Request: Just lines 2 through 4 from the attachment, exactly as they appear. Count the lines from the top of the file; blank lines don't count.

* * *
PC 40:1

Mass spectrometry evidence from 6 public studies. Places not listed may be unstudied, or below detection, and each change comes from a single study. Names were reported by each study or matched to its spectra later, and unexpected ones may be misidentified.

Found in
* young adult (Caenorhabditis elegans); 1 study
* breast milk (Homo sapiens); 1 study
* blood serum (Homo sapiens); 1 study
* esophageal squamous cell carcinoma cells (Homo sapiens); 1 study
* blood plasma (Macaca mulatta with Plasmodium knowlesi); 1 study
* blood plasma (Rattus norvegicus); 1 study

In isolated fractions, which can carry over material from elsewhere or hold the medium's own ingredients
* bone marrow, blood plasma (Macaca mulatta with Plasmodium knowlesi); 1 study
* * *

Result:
Mass spectrometry evidence from 6 public studies. Places not listed may be unstudied, or below detection, and each change comes from a single study. Names were reported by each study or matched to its spectra later, and unexpected ones may be misidentified.

Found in
* young adult (Caenorhabditis elegans); 1 study